The top portions of **3** and entry point a, assuming there are 4 vectors r_{0}, r_{1}, r_{2}, and r_{3 }of size N_{perm}×1 entering the shift register in that order. The top row of _{0 }during the first cycle. The second row illustrates how the subsequent vectors fill the shift register during cycles **2**-**4**.

Referring to _{0 }will reside in the first column, r1 in the second column, etc. After the shift register is populated during cycles **1**-**4**, then pattern **3** for entry point is completed in cycles **5**, **6**, and **7**.

A companion matrix E_{12}, and therefore a parity check matrix H_{12}, can be defined by a vector (q) of N_{base }elements, a vector (p) of N_{c }patterns, and a vector (e) of N_{c }entrants. _{12 }formed using the following:

q={[6 36 6 3]; [23 15 31 10]; [13 22 34 24]; [0 27 30 11]; [14 29 19 18]; [7 21 1 35]; [22 8 49]; [24 11 1 30]}

p={4; 5; 6; 1; 6; 6; 4; 1}

e={3; 1; 3; 3; 1; 3; 2; 2}

Accordingly, a parity check matrix for Rate ¾ can be constructed using the same approach described above. For example, in one embodiment, a parity check matrix H_{34 }and its corresponding exponential matrix E_{34 }can be partitioned into N_{r }sub-matrices as follows:

Each sub-matrix H^{i} _{34 }defines a supercode ci that act as a constituent code and enables the “turbo concept.”

As illustrated in ^{i} _{34 }for Rate ¾ can be constructed from exponent sub-matrix E^{i} _{12 }by combining each pair of block rows into one block row. For example, exponent matrix E_{34 }and corresponding parity-check matrix H_{34 }constructed using the method described above are illustrated in

Similarly, a parity check matrix for Rate ⅞ can be constructed using the same approach described above. For example, in one embodiment, a parity check matrix H_{78 }and its corresponding exponential matrix E_{78 }can be partitioned into N_{r }sub-matrices as follows:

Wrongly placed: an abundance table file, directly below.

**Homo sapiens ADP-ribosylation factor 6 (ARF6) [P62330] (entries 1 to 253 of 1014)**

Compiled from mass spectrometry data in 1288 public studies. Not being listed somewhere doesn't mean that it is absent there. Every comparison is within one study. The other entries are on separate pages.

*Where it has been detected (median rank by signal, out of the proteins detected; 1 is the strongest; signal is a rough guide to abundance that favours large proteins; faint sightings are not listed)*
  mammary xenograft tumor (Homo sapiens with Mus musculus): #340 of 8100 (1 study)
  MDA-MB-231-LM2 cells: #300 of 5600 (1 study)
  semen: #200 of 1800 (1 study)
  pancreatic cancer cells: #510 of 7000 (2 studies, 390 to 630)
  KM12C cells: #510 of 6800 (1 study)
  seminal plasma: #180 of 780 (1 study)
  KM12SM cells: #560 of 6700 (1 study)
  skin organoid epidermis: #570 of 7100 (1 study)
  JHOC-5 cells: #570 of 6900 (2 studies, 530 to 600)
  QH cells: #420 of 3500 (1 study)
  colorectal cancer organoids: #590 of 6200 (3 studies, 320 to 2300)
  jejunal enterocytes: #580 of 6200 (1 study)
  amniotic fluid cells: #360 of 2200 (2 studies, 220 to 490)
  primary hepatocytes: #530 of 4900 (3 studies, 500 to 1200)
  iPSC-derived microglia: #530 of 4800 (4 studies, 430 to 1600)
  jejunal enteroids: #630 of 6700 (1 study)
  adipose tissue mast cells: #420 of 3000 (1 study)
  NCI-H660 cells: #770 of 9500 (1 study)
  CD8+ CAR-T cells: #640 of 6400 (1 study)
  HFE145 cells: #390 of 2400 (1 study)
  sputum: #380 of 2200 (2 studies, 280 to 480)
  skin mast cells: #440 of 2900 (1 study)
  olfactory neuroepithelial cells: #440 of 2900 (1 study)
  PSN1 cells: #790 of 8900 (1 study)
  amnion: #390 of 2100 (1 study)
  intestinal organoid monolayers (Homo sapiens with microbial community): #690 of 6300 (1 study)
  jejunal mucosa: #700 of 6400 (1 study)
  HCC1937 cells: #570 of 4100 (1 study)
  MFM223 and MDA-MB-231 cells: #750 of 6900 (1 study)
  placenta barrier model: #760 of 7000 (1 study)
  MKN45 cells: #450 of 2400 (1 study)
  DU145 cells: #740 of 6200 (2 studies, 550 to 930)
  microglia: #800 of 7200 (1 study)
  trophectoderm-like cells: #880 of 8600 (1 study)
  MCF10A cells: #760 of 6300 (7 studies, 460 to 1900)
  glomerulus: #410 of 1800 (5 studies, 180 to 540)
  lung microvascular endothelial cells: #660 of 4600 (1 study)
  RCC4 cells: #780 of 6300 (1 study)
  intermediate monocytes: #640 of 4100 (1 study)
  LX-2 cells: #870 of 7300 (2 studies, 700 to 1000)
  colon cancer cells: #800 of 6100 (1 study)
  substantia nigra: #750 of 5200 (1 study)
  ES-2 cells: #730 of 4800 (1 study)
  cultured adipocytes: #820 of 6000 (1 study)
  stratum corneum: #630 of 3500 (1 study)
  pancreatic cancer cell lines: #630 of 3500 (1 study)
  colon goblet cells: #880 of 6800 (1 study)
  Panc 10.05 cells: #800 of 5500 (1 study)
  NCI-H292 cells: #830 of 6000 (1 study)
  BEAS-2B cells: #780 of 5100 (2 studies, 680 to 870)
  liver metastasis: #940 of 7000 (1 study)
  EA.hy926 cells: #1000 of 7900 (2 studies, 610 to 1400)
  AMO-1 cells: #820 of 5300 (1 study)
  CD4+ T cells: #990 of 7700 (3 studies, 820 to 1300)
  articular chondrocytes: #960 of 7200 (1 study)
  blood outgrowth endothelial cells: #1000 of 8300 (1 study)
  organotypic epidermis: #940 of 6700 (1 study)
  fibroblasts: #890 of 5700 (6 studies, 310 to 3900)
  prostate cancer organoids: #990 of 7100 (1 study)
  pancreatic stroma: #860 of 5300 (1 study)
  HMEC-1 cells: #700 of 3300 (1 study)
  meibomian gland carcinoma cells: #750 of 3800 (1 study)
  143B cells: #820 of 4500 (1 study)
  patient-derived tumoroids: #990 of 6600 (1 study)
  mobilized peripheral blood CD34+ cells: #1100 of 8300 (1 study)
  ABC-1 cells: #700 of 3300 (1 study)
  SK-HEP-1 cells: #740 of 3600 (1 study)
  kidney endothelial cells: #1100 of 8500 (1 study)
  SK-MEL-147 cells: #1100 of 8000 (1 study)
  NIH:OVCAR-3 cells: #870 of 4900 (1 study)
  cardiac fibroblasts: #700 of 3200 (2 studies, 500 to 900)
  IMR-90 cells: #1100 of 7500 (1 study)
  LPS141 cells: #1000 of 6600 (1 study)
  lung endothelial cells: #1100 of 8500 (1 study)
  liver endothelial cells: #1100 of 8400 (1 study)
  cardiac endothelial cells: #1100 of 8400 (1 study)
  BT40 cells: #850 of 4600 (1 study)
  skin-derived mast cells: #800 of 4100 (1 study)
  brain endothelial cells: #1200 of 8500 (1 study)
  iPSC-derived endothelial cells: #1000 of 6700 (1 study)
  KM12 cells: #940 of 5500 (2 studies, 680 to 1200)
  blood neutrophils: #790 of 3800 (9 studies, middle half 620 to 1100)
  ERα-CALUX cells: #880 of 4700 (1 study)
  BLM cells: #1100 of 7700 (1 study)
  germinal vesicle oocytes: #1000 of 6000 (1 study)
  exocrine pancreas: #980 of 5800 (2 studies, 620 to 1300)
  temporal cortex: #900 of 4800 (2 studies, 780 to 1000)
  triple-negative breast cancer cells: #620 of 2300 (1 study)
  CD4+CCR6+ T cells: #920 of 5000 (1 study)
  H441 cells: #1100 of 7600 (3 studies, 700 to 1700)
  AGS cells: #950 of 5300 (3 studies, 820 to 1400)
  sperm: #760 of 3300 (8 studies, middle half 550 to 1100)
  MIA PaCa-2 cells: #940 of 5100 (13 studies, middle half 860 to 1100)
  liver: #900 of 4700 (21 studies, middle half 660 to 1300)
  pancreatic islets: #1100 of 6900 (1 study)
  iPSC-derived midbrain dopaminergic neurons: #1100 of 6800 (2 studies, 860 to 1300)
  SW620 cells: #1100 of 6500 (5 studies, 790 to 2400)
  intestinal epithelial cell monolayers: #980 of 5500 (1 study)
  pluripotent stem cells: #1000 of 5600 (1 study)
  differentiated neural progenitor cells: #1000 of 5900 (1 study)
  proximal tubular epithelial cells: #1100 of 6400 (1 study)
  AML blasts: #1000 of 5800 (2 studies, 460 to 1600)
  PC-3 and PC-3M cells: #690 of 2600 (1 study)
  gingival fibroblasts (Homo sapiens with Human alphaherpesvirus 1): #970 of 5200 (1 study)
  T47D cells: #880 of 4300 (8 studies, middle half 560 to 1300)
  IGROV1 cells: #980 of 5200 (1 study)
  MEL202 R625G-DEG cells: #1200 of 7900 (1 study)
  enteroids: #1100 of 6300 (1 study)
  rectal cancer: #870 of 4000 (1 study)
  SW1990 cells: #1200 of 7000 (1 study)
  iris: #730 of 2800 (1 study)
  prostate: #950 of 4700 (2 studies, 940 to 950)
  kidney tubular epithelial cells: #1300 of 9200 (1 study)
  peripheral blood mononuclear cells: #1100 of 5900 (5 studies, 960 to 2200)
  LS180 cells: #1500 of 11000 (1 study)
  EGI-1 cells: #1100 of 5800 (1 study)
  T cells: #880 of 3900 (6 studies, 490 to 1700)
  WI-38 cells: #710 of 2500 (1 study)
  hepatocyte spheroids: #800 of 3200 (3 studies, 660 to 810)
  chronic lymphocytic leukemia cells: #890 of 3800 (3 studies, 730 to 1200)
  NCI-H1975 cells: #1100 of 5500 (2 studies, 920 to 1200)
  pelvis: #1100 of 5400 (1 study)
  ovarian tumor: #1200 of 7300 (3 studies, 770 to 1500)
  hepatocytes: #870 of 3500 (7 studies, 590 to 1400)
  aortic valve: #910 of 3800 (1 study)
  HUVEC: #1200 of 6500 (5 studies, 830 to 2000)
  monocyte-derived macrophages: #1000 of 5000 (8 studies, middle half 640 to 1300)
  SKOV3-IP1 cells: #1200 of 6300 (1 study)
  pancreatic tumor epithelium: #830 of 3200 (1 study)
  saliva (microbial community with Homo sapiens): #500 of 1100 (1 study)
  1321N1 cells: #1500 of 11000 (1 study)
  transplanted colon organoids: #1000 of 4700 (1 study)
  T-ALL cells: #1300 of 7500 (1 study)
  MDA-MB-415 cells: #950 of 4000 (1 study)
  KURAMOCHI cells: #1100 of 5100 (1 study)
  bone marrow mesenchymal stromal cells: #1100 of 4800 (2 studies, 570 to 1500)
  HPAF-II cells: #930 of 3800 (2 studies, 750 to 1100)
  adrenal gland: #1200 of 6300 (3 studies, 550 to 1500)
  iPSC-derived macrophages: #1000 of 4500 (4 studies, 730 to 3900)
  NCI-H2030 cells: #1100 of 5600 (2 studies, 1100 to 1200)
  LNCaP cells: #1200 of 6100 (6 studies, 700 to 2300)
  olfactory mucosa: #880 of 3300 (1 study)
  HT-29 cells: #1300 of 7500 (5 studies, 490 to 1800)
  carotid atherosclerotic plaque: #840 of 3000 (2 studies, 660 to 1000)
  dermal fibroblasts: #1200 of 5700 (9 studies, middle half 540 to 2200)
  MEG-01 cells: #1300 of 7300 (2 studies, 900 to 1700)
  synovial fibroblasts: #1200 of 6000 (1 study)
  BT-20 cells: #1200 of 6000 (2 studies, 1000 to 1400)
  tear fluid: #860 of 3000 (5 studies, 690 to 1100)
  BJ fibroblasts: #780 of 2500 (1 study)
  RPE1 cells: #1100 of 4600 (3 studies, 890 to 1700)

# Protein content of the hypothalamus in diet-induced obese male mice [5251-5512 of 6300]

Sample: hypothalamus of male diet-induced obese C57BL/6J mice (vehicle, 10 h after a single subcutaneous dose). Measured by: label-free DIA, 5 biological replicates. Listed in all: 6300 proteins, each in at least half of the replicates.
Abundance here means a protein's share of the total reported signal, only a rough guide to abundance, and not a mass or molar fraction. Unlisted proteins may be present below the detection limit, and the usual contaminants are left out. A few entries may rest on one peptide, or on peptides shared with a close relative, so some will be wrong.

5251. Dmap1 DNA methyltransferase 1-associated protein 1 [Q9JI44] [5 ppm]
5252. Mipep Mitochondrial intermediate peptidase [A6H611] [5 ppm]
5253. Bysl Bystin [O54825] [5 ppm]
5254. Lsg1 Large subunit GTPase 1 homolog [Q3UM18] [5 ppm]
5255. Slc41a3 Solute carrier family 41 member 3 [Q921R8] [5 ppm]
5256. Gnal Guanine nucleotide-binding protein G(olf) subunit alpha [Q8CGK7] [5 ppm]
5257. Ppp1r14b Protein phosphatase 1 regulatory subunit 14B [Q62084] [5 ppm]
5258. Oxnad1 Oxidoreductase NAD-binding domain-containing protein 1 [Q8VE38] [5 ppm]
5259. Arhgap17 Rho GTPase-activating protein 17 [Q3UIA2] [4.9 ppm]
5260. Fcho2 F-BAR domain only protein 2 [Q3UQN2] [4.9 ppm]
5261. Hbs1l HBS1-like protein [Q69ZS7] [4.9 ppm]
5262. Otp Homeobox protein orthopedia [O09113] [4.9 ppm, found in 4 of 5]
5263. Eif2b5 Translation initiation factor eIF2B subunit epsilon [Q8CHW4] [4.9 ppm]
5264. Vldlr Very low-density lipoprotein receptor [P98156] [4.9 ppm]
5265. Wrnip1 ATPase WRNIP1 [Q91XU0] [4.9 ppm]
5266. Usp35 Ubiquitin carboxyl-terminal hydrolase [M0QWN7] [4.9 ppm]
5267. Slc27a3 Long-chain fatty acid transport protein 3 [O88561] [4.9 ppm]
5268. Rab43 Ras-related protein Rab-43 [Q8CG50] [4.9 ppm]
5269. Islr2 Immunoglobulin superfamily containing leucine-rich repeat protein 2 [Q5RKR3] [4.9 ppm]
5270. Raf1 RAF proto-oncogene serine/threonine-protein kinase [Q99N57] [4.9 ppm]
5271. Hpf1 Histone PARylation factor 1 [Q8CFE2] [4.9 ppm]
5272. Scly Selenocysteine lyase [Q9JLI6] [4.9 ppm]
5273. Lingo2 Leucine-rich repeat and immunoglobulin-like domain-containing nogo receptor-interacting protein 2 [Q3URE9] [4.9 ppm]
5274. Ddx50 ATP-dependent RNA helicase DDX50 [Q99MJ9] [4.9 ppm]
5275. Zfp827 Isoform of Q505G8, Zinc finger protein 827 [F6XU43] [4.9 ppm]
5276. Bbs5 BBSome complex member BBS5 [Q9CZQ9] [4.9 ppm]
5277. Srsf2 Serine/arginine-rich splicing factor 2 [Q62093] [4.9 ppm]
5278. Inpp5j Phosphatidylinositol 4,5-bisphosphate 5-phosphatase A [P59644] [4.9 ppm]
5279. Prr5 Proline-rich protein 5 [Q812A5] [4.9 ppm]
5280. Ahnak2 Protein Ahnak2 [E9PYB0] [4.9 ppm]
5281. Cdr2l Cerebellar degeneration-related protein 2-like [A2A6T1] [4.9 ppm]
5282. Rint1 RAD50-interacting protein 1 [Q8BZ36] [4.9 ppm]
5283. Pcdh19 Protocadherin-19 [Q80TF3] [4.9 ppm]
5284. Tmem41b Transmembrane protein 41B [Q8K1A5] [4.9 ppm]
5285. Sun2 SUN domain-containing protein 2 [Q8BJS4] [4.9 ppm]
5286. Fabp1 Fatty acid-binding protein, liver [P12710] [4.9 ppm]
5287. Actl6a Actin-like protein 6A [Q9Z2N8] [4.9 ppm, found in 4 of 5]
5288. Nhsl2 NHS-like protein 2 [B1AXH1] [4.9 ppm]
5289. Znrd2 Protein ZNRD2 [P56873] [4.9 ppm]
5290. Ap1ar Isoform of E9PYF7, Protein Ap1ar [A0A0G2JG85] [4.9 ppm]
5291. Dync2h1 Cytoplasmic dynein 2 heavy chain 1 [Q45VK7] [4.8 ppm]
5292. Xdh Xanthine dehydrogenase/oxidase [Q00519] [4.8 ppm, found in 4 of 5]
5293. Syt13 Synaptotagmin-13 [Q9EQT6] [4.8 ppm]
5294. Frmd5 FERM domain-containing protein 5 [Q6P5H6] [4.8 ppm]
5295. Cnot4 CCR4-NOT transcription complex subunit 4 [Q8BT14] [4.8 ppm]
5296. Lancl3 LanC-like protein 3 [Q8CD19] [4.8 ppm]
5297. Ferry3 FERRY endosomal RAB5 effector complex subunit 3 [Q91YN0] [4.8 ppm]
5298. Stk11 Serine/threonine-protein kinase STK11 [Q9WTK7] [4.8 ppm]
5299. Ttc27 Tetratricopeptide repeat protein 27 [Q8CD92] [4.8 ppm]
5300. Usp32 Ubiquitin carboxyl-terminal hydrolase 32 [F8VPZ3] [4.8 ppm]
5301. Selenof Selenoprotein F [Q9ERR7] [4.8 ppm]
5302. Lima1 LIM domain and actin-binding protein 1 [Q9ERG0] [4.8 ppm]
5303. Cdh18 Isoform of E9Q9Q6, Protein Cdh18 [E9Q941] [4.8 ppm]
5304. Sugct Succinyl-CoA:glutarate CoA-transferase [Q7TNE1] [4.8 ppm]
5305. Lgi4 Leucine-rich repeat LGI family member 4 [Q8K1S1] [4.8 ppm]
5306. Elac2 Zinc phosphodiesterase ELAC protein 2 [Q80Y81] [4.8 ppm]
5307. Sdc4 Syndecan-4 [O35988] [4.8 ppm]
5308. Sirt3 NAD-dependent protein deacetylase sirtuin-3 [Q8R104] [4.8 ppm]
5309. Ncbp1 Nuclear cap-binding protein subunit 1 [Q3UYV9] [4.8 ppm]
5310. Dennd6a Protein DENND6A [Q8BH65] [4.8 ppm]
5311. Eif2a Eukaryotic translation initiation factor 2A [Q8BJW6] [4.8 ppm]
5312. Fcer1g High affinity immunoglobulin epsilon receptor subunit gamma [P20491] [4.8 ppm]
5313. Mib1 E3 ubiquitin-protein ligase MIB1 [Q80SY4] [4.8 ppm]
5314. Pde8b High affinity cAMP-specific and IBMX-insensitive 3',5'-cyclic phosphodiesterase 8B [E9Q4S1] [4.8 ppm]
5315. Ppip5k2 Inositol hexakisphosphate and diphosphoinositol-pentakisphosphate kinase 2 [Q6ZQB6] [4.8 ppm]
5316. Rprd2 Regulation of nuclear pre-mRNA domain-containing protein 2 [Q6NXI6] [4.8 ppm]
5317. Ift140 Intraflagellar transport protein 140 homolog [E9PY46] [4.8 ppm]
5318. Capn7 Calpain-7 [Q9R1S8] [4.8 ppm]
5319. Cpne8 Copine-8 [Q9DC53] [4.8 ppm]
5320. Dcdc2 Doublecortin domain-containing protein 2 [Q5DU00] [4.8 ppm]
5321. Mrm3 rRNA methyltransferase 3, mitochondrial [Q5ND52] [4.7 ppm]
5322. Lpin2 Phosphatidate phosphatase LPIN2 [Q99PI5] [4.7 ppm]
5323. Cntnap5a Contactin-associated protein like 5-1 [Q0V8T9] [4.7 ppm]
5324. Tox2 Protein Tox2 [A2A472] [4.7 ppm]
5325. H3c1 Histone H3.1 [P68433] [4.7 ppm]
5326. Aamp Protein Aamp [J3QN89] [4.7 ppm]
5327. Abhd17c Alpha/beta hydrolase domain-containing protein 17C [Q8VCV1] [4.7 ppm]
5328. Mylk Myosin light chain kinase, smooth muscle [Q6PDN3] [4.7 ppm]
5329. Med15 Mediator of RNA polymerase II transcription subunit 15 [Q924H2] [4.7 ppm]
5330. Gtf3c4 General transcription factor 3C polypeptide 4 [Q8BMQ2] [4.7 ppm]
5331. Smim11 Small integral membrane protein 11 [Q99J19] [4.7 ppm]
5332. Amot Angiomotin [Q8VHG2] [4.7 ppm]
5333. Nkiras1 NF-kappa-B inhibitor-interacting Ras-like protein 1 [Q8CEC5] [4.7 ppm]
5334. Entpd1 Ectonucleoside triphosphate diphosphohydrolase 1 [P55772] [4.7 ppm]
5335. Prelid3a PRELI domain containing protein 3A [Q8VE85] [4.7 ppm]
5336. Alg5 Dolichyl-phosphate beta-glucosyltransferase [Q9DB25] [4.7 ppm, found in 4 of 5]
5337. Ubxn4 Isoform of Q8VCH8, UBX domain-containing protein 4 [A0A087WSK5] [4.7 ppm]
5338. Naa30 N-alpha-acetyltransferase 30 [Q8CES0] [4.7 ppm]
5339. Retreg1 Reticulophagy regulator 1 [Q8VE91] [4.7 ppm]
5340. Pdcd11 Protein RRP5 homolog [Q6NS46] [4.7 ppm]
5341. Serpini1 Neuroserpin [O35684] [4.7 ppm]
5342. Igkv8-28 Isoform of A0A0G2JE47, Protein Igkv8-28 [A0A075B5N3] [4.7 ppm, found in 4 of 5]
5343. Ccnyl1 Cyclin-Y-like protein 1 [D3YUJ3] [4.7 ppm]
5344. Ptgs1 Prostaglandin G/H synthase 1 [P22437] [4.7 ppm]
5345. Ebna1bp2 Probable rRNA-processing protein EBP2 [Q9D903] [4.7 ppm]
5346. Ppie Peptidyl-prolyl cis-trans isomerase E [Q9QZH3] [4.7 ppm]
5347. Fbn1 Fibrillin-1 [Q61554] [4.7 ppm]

As illustrated in ^{i} _{78 }for Rate ⅞ can be constructed from exponent sub-matrix E^{i} _{34 }by combining each pair of block rows into one block row. For example, exponent matrix E_{78 }and corresponding parity-check matrix H_{78 }constructed using the method described above are illustrated in

Accordingly, the methods described above can be used to implement an LPDC decoder for multiple data rates. It should be noted that in order to allow for easier encoding, the parity check matrices H_{12}, H_{34}, and H_{78}, can be modified in certain embodiments to have a triangular structure. A triangular structure is one in which all of the entries in the matrix are 0 below a diagonal line drawn through the sub-matrix. For example, each 4×4 sub-matrix in the matrices H_{12}, H_{34}, and H_{78 }shown in **19**, and **21**, respectively, may be configured to have a triangular structure.

While certain embodiments of the inventions have been described above, it will be understood that the embodiments described are by way of example only. Accordingly, the inventions should not be limited based on the described embodiments. Rather, the scope of the inventions described herein should only be limited in light of the claims that follow when taken in conjunction with the above description and accompanying drawings.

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US8448040 * | Aug 30, 2012 | May 21, 2013 | Panasonic Corporation | Decoding method and decoding apparatus |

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Classifications

U.S. Classification | 714/800 |

International Classification | G06F11/00 |

Cooperative Classification | H03M13/116, H03M13/6516, H03M13/118, H03M13/1137, H03M13/114, H03M13/635 |

European Classification | H03M13/11L3E, H03M13/11L3T, H03M13/11L1S5, H03M13/65F3, H03M13/11L1S3, H03M13/63R |